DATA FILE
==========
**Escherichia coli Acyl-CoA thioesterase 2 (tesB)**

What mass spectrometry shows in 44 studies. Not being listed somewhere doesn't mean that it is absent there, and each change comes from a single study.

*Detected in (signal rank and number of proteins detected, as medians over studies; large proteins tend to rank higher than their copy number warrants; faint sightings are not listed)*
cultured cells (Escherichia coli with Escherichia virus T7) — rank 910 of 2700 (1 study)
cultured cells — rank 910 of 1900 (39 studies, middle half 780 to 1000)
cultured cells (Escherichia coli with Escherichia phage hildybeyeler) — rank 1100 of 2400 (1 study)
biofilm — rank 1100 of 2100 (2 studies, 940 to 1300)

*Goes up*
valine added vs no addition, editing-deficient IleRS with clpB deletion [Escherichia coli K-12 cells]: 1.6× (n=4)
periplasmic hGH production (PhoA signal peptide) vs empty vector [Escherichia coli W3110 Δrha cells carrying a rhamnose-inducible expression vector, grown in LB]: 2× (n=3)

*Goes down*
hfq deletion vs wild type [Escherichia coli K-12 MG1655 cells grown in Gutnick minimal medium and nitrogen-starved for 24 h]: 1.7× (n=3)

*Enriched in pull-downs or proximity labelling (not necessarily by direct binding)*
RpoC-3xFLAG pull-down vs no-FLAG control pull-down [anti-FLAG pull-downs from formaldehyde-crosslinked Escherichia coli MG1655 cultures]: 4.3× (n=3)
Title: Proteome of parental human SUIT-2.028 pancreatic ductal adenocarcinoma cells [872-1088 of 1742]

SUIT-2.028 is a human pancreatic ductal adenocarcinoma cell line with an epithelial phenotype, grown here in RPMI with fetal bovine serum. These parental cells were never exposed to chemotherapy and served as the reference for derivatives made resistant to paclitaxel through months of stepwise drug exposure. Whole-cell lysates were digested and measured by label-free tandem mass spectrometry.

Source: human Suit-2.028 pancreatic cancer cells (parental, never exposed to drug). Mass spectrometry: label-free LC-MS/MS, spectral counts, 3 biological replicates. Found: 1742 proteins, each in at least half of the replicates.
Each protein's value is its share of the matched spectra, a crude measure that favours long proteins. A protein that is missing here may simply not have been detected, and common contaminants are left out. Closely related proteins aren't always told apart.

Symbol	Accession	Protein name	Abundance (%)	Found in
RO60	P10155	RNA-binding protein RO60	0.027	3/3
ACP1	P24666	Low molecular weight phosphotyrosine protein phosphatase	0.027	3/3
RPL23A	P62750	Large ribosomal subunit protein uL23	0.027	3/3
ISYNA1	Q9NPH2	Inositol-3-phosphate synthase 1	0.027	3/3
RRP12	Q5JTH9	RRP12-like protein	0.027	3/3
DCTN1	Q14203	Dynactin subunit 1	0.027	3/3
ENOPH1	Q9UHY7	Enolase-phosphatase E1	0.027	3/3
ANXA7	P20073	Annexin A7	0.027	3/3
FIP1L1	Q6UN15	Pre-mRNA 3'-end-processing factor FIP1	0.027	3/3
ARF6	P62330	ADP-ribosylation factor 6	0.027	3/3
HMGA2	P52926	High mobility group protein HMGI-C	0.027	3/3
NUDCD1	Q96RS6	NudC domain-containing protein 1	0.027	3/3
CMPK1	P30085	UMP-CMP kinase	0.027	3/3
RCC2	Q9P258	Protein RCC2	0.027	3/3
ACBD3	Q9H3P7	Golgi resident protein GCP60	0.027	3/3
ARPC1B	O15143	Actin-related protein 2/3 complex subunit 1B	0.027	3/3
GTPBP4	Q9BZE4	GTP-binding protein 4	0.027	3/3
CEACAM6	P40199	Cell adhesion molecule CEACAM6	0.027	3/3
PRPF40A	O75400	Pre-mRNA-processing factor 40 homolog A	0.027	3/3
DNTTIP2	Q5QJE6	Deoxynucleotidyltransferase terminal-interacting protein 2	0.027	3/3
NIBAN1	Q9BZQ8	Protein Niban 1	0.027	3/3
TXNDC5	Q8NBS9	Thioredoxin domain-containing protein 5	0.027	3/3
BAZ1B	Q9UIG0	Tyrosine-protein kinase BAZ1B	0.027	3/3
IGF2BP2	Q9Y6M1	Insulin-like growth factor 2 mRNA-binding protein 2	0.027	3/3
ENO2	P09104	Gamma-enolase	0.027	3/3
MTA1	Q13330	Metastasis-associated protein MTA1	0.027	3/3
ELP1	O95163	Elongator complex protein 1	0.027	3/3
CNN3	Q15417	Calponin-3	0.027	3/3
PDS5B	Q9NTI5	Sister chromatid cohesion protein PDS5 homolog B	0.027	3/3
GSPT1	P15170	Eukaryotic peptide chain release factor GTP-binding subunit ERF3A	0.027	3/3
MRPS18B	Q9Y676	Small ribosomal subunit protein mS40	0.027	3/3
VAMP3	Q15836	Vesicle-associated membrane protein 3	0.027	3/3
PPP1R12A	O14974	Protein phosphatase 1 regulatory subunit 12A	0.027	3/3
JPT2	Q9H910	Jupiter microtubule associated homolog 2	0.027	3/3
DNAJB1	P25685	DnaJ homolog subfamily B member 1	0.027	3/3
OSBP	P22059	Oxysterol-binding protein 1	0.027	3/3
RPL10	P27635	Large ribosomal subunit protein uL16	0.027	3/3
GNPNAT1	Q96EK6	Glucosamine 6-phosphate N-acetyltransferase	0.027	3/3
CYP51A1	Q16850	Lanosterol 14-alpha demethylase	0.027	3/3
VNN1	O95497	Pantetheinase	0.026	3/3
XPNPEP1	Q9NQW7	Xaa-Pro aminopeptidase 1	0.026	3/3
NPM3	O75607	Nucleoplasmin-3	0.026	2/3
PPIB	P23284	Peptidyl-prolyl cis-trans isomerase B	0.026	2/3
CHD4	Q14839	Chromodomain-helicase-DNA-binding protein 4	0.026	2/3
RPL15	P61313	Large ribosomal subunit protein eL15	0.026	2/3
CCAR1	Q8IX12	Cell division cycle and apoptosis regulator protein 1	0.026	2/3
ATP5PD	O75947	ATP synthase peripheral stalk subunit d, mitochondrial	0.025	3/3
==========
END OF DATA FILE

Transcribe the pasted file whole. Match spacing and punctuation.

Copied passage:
**Escherichia coli Acyl-CoA thioesterase 2 (tesB)**

What mass spectrometry shows in 44 studies. Not being listed somewhere doesn't mean that it is absent there, and each change comes from a single study.

*Detected in (signal rank and number of proteins detected, as medians over studies; large proteins tend to rank higher than their copy number warrants; faint sightings are not listed)*
cultured cells (Escherichia coli with Escherichia virus T7) — rank 910 of 2700 (1 study)
cultured cells — rank 910 of 1900 (39 studies, middle half 780 to 1000)
cultured cells (Escherichia coli with Escherichia phage hildybeyeler) — rank 1100 of 2400 (1 study)
biofilm — rank 1100 of 2100 (2 studies, 940 to 1300)

*Goes up*
valine added vs no addition, editing-deficient IleRS with clpB deletion [Escherichia coli K-12 cells]: 1.6× (n=4)
periplasmic hGH production (PhoA signal peptide) vs empty vector [Escherichia coli W3110 Δrha cells carrying a rhamnose-inducible expression vector, grown in LB]: 2× (n=3)

*Goes down*
hfq deletion vs wild type [Escherichia coli K-12 MG1655 cells grown in Gutnick minimal medium and nitrogen-starved for 24 h]: 1.7× (n=3)

*Enriched in pull-downs or proximity labelling (not necessarily by direct binding)*
RpoC-3xFLAG pull-down vs no-FLAG control pull-down [anti-FLAG pull-downs from formaldehyde-crosslinked Escherichia coli MG1655 cultures]: 4.3× (n=3)
Title: Proteome of parental human SUIT-2.028 pancreatic ductal adenocarcinoma cells [872-1088 of 1742]

SUIT-2.028 is a human pancreatic ductal adenocarcinoma cell line with an epithelial phenotype, grown here in RPMI with fetal bovine serum. These parental cells were never exposed to chemotherapy and served as the reference for derivatives made resistant to paclitaxel through months of stepwise drug exposure. Whole-cell lysates were digested and measured by label-free tandem mass spectrometry.

Source: human Suit-2.028 pancreatic cancer cells (parental, never exposed to drug). Mass spectrometry: label-free LC-MS/MS, spectral counts, 3 biological replicates. Found: 1742 proteins, each in at least half of the replicates.
Each protein's value is its share of the matched spectra, a crude measure that favours long proteins. A protein that is missing here may simply not have been detected, and common contaminants are left out. Closely related proteins aren't always told apart.

Symbol	Accession	Protein name	Abundance (%)	Found in
RO60	P10155	RNA-binding protein RO60	0.027	3/3
ACP1	P24666	Low molecular weight phosphotyrosine protein phosphatase	0.027	3/3
RPL23A	P62750	Large ribosomal subunit protein uL23	0.027	3/3
ISYNA1	Q9NPH2	Inositol-3-phosphate synthase 1	0.027	3/3
RRP12	Q5JTH9	RRP12-like protein	0.027	3/3
DCTN1	Q14203	Dynactin subunit 1	0.027	3/3
ENOPH1	Q9UHY7	Enolase-phosphatase E1	0.027	3/3
ANXA7	P20073	Annexin A7	0.027	3/3
FIP1L1	Q6UN15	Pre-mRNA 3'-end-processing factor FIP1	0.027	3/3
ARF6	P62330	ADP-ribosylation factor 6	0.027	3/3
HMGA2	P52926	High mobility group protein HMGI-C	0.027	3/3
NUDCD1	Q96RS6	NudC domain-containing protein 1	0.027	3/3
CMPK1	P30085	UMP-CMP kinase	0.027	3/3
RCC2	Q9P258	Protein RCC2	0.027	3/3
ACBD3	Q9H3P7	Golgi resident protein GCP60	0.027	3/3
ARPC1B	O15143	Actin-related protein 2/3 complex subunit 1B	0.027	3/3
GTPBP4	Q9BZE4	GTP-binding protein 4	0.027	3/3
CEACAM6	P40199	Cell adhesion molecule CEACAM6	0.027	3/3
PRPF40A	O75400	Pre-mRNA-processing factor 40 homolog A	0.027	3/3
DNTTIP2	Q5QJE6	Deoxynucleotidyltransferase terminal-interacting protein 2	0.027	3/3
NIBAN1	Q9BZQ8	Protein Niban 1	0.027	3/3
TXNDC5	Q8NBS9	Thioredoxin domain-containing protein 5	0.027	3/3
BAZ1B	Q9UIG0	Tyrosine-protein kinase BAZ1B	0.027	3/3
IGF2BP2	Q9Y6M1	Insulin-like growth factor 2 mRNA-binding protein 2	0.027	3/3
ENO2	P09104	Gamma-enolase	0.027	3/3
MTA1	Q13330	Metastasis-associated protein MTA1	0.027	3/3
ELP1	O95163	Elongator complex protein 1	0.027	3/3
CNN3	Q15417	Calponin-3	0.027	3/3
PDS5B	Q9NTI5	Sister chromatid cohesion protein PDS5 homolog B	0.027	3/3
GSPT1	P15170	Eukaryotic peptide chain release factor GTP-binding subunit ERF3A	0.027	3/3
MRPS18B	Q9Y676	Small ribosomal subunit protein mS40	0.027	3/3
VAMP3	Q15836	Vesicle-associated membrane protein 3	0.027	3/3
PPP1R12A	O14974	Protein phosphatase 1 regulatory subunit 12A	0.027	3/3
JPT2	Q9H910	Jupiter microtubule associated homolog 2	0.027	3/3
DNAJB1	P25685	DnaJ homolog subfamily B member 1	0.027	3/3
OSBP	P22059	Oxysterol-binding protein 1	0.027	3/3
RPL10	P27635	Large ribosomal subunit protein uL16	0.027	3/3
GNPNAT1	Q96EK6	Glucosamine 6-phosphate N-acetyltransferase	0.027	3/3
CYP51A1	Q16850	Lanosterol 14-alpha demethylase	0.027	3/3
VNN1	O95497	Pantetheinase	0.026	3/3
XPNPEP1	Q9NQW7	Xaa-Pro aminopeptidase 1	0.026	3/3
NPM3	O75607	Nucleoplasmin-3	0.026	2/3
PPIB	P23284	Peptidyl-prolyl cis-trans isomerase B	0.026	2/3
CHD4	Q14839	Chromodomain-helicase-DNA-binding protein 4	0.026	2/3
RPL15	P61313	Large ribosomal subunit protein eL15	0.026	2/3
CCAR1	Q8IX12	Cell division cycle and apoptosis regulator protein 1	0.026	2/3
ATP5PD	O75947	ATP synthase peripheral stalk subunit d, mitochondrial	0.025	3/3